Nostalgia for your adolescence? You won’t want to miss Goosebumps creator R.L. Stine when he reads from the latest installment in his creepy Fear Street series, Don’t Stay Up Late, at Bookcourt on Saturday night at 7pm. Just don’t walk home alone in the dark!

Of course, there are lots of other kinds of things going on this week in Brooklyn, from Industry City's Open Studios to the seventh annual Brooklyn Folk Festival. Read on for more ideas on cool ways to spend the next seven days. (more…)

Brooklyn Based delivers free daily emails about the borough's best food, events, attractions and innovators. Get Brooklyn Based in your inbox--sign up here.

04/14/15 9:00am
Stash your grass in box that shows off your personality instead of a plastic baggie. Photo: ShopPlasticland

Stash your grass in anbox that shows off your personality instead of a plastic baggie. Photo: ShopPlasticland

States like California and Colorado have already completely decriminalized marijuana, and New York is following suit in a limited form. Last year the city amended its policy on marijuana possession, so enthusiasts will no longer be arrested for being in possession of less than 25 grams. But the biggest news is that Governor Cuomo signed a medical marijuana bill into law.

Before you light up that blunt, you’ll need to know that there are an incredible amount of restrictions that come with the Compassionate Care Act, which has not yet taken effect. Only patients suffering from debilitating or life-threatening conditions will be allowed to acquire prescription pot, and the cap on how many medical dispensaries can be established--just 20, as of now--will make it difficult for many to purchase pot legally. But if you do in fact qualify, and you can make your way to a dispensary, the weirdest part of the new law is that you aren't able to smoke it. The law allows for extracts, tinctures, oils and edibles—but not smoking.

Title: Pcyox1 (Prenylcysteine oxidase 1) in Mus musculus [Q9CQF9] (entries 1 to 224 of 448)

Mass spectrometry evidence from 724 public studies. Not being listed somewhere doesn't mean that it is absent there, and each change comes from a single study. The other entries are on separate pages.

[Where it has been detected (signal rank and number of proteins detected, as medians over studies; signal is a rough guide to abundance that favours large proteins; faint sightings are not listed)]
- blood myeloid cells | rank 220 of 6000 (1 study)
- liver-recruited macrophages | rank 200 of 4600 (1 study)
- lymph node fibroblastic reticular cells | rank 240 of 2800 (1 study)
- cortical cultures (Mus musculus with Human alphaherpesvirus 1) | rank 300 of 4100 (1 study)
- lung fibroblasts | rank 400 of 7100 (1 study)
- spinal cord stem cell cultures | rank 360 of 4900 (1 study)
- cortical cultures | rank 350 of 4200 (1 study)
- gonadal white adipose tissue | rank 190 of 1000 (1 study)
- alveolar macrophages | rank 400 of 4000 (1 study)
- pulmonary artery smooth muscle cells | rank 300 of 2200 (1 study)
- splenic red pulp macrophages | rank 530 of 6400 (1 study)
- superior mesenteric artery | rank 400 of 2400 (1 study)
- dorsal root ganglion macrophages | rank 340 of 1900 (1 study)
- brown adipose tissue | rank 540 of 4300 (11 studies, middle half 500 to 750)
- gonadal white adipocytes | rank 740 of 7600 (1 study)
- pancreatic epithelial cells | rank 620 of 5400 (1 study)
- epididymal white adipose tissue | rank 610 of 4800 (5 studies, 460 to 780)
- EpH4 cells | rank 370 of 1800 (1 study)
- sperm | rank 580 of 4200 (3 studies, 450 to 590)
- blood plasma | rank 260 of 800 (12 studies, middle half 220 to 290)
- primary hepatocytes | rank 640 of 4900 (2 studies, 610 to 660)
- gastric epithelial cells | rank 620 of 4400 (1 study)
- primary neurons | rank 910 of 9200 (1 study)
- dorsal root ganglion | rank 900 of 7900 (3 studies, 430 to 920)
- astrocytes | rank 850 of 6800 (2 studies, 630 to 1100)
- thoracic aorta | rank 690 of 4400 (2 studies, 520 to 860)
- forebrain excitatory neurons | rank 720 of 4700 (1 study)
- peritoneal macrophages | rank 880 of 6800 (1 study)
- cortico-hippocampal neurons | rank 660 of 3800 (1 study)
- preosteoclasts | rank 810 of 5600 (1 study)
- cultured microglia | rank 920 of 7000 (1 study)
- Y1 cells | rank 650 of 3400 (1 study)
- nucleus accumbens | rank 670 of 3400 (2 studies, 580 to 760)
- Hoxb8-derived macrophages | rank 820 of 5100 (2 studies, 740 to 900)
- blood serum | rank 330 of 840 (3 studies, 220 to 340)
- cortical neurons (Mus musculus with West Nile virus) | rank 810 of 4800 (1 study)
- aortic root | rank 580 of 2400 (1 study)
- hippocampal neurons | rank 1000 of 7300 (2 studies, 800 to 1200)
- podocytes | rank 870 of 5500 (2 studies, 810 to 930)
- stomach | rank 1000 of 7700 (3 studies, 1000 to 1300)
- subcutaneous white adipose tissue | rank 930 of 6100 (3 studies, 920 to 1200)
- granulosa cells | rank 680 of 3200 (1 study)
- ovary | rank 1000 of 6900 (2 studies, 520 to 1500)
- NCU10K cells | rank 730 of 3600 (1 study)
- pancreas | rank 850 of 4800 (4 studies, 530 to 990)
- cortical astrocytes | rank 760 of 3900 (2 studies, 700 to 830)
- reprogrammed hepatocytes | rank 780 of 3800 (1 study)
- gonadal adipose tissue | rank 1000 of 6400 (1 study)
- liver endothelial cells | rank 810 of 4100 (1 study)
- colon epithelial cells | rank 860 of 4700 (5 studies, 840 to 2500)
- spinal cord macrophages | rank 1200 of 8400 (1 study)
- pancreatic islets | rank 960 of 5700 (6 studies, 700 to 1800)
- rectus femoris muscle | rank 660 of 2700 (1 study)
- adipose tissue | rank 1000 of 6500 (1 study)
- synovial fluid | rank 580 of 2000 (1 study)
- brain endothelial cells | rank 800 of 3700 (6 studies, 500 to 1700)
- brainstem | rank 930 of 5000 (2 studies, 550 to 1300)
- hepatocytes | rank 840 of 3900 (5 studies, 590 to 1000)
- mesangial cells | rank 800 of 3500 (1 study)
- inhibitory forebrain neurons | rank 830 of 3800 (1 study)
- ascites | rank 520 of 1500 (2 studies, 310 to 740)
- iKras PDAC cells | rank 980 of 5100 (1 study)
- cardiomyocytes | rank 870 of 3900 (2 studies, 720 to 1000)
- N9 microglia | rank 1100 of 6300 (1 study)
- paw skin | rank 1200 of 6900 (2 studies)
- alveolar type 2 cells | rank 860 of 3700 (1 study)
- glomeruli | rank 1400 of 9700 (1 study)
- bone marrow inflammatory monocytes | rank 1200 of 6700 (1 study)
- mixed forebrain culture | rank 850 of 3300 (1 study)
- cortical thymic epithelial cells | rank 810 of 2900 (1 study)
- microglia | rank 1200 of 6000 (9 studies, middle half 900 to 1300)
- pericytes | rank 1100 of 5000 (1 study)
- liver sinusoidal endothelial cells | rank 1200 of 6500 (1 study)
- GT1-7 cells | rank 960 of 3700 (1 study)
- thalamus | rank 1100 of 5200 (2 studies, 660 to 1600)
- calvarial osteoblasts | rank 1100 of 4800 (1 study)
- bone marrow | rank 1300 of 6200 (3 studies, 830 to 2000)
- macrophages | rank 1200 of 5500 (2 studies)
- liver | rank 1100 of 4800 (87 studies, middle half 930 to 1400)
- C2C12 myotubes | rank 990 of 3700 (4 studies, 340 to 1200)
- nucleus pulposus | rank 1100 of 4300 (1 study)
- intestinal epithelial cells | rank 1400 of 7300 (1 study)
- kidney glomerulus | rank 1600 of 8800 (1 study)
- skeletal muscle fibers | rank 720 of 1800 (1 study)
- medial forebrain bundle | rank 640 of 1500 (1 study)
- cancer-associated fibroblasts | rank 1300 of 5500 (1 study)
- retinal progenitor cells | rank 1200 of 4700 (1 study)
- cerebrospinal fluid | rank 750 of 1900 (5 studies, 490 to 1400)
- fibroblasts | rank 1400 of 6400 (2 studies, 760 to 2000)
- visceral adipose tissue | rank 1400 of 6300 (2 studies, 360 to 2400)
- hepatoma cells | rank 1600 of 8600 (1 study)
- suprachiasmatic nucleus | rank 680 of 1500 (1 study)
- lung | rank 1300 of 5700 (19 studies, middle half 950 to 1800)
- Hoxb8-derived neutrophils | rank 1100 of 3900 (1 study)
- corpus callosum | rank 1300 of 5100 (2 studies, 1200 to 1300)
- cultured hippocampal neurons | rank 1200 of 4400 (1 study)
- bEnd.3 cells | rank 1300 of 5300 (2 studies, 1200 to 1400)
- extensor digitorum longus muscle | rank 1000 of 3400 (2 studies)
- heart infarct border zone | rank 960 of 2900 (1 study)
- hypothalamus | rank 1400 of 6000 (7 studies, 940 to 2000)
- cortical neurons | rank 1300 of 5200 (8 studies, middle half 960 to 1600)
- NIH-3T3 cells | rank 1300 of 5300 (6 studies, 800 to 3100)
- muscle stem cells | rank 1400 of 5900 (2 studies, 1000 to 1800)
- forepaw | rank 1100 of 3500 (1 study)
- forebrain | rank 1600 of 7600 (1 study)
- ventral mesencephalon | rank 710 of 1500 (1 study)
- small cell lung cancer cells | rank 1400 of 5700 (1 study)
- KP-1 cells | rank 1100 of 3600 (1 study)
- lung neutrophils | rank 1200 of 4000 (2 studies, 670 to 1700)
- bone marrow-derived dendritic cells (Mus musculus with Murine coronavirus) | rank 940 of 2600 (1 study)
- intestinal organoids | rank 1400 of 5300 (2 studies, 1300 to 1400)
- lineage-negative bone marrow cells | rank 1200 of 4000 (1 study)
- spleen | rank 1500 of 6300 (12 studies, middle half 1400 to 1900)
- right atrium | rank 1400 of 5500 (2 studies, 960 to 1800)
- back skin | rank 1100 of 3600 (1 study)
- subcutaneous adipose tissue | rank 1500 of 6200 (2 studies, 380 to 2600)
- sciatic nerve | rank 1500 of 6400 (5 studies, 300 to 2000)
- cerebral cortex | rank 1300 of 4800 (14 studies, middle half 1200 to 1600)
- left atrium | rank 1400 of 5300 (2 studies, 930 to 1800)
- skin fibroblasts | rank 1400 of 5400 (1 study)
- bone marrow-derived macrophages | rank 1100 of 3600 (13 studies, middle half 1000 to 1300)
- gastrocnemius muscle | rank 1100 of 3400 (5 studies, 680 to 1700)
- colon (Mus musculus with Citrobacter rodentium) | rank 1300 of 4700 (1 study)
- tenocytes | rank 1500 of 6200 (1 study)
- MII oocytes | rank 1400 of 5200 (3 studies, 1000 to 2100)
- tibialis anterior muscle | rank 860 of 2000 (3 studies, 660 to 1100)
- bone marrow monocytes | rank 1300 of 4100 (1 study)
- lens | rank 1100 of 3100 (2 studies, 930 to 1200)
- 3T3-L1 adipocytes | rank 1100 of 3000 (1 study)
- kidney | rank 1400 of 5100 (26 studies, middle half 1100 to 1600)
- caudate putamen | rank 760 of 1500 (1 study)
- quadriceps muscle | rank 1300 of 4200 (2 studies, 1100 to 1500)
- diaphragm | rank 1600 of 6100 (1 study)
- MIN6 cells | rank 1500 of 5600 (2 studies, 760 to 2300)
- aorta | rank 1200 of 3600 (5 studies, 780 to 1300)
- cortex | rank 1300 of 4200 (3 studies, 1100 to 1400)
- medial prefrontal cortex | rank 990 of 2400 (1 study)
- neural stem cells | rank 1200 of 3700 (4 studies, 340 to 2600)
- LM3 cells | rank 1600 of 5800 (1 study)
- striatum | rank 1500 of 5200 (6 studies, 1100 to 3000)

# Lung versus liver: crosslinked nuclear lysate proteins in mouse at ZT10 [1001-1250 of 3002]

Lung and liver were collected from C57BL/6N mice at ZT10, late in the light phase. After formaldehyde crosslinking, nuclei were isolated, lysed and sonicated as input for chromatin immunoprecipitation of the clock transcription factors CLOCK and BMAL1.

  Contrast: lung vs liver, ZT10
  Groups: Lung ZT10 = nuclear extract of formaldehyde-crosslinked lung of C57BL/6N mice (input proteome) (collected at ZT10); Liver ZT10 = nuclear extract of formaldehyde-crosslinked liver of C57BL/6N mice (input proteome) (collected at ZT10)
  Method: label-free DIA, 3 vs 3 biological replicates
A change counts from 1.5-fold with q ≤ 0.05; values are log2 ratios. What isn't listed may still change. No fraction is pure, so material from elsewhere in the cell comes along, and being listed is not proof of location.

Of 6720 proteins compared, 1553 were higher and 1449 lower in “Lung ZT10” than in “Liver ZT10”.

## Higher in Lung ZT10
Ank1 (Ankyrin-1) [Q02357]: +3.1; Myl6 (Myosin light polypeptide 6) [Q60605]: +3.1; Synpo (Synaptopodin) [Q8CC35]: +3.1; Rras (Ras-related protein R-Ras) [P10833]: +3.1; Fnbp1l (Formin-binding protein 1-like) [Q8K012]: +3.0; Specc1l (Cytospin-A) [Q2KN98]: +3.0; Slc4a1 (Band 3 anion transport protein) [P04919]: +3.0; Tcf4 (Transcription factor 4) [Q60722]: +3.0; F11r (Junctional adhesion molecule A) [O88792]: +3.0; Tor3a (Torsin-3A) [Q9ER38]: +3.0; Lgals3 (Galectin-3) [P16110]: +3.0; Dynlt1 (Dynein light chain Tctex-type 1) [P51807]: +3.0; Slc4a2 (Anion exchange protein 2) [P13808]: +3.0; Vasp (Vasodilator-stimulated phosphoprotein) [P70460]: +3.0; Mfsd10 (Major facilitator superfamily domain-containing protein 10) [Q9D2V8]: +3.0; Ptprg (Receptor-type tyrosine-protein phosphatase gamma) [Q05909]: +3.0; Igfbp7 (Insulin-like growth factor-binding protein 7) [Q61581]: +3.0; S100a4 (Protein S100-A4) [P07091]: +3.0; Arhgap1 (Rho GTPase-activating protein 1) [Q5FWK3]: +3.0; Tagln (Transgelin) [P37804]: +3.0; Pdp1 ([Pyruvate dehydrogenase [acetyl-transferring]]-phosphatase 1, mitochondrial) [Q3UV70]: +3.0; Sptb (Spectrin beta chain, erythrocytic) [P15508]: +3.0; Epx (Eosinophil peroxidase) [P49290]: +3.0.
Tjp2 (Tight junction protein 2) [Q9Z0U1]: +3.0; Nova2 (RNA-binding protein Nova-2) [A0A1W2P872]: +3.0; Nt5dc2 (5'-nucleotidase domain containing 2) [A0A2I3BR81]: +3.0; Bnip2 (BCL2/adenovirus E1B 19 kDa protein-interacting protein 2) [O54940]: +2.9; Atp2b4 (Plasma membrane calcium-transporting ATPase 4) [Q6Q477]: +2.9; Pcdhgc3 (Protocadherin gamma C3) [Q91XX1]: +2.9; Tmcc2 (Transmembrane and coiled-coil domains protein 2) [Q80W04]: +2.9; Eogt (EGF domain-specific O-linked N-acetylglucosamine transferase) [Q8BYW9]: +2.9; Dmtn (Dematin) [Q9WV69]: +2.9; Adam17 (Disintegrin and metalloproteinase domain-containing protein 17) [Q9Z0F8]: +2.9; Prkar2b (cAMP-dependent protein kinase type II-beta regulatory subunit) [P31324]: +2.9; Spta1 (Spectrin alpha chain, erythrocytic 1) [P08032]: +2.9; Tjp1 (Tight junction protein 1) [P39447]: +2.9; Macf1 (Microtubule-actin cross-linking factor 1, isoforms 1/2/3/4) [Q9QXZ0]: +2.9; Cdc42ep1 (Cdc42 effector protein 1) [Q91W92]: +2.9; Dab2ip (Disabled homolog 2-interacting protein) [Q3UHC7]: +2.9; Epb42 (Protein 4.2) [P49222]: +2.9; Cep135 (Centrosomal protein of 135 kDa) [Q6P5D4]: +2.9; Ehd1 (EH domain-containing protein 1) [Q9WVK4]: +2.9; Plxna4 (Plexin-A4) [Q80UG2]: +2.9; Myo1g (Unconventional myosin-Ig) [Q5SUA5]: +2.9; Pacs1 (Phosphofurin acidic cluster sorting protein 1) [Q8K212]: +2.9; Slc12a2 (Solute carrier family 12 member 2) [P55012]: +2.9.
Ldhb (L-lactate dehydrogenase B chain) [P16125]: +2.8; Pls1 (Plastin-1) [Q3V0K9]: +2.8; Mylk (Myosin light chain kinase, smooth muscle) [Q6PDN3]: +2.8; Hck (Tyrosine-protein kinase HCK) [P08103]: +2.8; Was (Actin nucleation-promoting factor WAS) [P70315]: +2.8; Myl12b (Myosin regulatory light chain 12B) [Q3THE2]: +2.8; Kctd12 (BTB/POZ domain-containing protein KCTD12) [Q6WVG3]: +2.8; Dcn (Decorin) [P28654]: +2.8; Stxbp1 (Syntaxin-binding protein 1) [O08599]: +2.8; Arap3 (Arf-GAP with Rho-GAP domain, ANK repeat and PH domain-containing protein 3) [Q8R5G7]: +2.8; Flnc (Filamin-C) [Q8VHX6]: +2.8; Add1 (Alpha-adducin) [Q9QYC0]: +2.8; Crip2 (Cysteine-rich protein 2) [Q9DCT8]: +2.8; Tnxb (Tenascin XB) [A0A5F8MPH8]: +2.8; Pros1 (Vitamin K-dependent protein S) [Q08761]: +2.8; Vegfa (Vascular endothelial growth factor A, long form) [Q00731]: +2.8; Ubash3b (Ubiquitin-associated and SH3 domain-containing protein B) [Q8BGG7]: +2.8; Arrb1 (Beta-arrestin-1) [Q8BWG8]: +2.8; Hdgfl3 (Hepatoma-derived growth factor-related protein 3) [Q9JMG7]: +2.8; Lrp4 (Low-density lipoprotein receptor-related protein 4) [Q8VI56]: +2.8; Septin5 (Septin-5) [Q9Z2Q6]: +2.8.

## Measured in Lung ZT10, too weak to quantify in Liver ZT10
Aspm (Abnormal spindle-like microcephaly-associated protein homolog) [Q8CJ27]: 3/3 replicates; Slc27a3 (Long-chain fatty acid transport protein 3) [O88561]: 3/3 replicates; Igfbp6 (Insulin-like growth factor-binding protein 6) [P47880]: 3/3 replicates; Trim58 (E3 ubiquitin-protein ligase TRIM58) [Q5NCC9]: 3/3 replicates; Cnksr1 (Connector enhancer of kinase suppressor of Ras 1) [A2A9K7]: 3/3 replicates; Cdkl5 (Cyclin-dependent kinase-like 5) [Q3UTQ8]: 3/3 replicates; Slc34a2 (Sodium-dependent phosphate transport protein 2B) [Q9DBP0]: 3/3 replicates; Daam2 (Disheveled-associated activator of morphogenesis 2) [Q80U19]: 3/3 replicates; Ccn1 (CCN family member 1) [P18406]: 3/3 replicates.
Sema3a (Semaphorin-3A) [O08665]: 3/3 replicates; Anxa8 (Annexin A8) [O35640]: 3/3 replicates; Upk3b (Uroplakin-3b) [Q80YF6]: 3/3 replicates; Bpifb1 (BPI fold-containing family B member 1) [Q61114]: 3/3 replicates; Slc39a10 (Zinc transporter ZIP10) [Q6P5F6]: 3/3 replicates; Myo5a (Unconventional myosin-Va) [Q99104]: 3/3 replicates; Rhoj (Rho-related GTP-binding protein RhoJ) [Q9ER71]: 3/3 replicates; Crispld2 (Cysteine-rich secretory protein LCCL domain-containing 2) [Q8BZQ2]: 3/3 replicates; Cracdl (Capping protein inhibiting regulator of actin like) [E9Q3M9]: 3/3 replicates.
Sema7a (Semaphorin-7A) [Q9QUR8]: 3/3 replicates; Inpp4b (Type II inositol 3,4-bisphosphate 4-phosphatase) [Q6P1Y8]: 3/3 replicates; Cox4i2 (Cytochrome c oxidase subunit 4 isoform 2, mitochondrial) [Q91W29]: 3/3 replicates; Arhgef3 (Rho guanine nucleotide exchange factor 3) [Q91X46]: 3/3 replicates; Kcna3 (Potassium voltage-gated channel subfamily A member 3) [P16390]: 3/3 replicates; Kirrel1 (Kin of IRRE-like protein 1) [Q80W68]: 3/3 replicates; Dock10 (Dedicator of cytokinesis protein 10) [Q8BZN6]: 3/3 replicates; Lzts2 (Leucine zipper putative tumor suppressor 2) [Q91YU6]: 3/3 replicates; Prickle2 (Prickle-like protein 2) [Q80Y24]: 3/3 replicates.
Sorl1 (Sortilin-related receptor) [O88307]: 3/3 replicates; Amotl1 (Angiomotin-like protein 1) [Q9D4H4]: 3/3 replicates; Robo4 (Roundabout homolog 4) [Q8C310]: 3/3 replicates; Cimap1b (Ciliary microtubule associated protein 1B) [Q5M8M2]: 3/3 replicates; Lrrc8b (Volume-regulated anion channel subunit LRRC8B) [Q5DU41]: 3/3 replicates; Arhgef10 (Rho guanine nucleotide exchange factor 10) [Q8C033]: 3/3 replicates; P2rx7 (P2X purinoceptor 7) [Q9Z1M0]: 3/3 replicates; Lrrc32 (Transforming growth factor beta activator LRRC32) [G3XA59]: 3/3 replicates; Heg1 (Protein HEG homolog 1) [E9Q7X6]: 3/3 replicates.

Still, Erik Pye, the owner of Sunflower Pipes in Bushwick, a shop that currently sells gear only for legal, flavored herbs and tobacco, has already felt the effects of the changing laws. "All of the smoke shops have benefited in places where it is legal," he says. "We do festivals, like we did the Cannabis Cup [in Denver], so it's already helped." Businesses in New York can't help but be influenced by other states with more leniency. "Just the atmosphere of it being accepted more and less stigmatized" has been a good thing, he says. 

Doctor's script or not, there are already a few new means by which to enjoy your Mary Jane. Don’t let the fact that the last time you thought about pot paraphernalia was in a head shop on St. Marks street deter you. The new gear is more high-tech and well designed, but still easy to use.

Here are the top essentials for the new dawn of decriminalized weed laws.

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04/13/15 11:00am
Four vegetables walk into a bar: Arugula, treviso, cabbage and watermelon radish (Photo: Bar Bolinas)

An asparagus and watermelon radish salad at Bar Bolinas in Clinton Hill. Photo: Bar Bolinas

If you're like most native/longtime New Yorkers, your favorite thing about traveling elsewhere isn't finally breathing fresh air for the first time in years, but the chance to complain about how the water in other places just doesn't taste as good as ours. (And of course that makes the bagels and pizza everywhere else subpar, too). Similarly, when Californians move to New York they looooove to gripe about how our food isn't up to their very exacting standards. Too few fresh fish tacos, no avocados on every corner, no In-N-Out, no Its-It, not nearly enough French-fry-stuffed burritos, etc, etc...The truth is, they're not entirely wrong. California cuisine, when made outside of a Pizza Kitchen, is undeniably delicious, fresh, and often cutting-edge. I hate to say it, but those Left Coasters know what they're talking about. Fortunately for all of us, said Californians keep moving to Brooklyn and opening restaurants. (more…)